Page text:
• http://conservativeorcommonsense.blogger.com Rick

    It’s clear that Kevin gets his information from The Boston Globe, a dubious source at best.

  • John Newman

    There seems to be a theory among conspirators at the Liberty Papers that there is no such thing as a conspiracy theory.

  • http://conservativeorcommonsense.blogspot.com Rick

    As I read through Mark’s posts I can see he is wrong on so many levels, too many to address before leave for work. But I will say for now that our personal liberty is in great peril, far beyond the current level of erosion our civil rights have suffered. The creation of the NAU is a REAL danger, the pieces are falling into place.

    The powers that be in the SPP are already trying to clear the way for unqualified Mexican truckers to drive their sub-standard rigs with questionable insurance coverage on the same roads now used by our wives and children. I’ll have to address the other numerous shortcomings in Mark’s arguments another time. For now, I’m off to work. Have a great day all!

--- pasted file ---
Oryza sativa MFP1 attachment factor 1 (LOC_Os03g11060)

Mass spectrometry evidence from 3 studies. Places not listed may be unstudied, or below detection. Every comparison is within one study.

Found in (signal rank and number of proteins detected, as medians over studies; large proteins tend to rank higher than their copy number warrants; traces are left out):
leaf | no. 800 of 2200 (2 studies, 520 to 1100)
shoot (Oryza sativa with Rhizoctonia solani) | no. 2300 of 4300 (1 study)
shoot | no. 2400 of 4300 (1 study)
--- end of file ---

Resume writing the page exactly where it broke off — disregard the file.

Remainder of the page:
• Max

    Denial so sad, the world is flat, the universe revolves around the earth LOL Keven Mark and Doug, you make me sad you have no idea how much danger your country is in and all you can do is deny, it doesn’t exist, just because you say it doesn’t exist does not make it so, and I bet 30 years ago when the EU was being formed at Bilderberg that was a conspiracy to right? Oh right according to Doug and the rest of the flat earthers Bilderberg dosen’t exist LOL

  • Max

    Oh Kevin, Mark and Doug, the Idea that you think the MSM has any credibility is laughable, kinda like you guys and the Liberty Papers

  • http://www.belowthebeltway.com Doug Mataconis

    Max,

    I have no idea what you’re talking about.

    Who said I trust the MSM ?

    I don’t.

    I don’t trust kooks like Alex Jones either

  • Max

    http://www.spp.gov/myths_vs_facts.asp

    We’ll since they say it not the NAU then it must be the truth.

    Doug maby you can Join the Alex Jones Fan Club, like he’s the one that came up with the NAU, stfu

  • http://www.belowthebeltway.com Doug Mataconis

    Max,

    You know what, Mark made an excellent point that none of you NAU-phobia people have bothered to even address: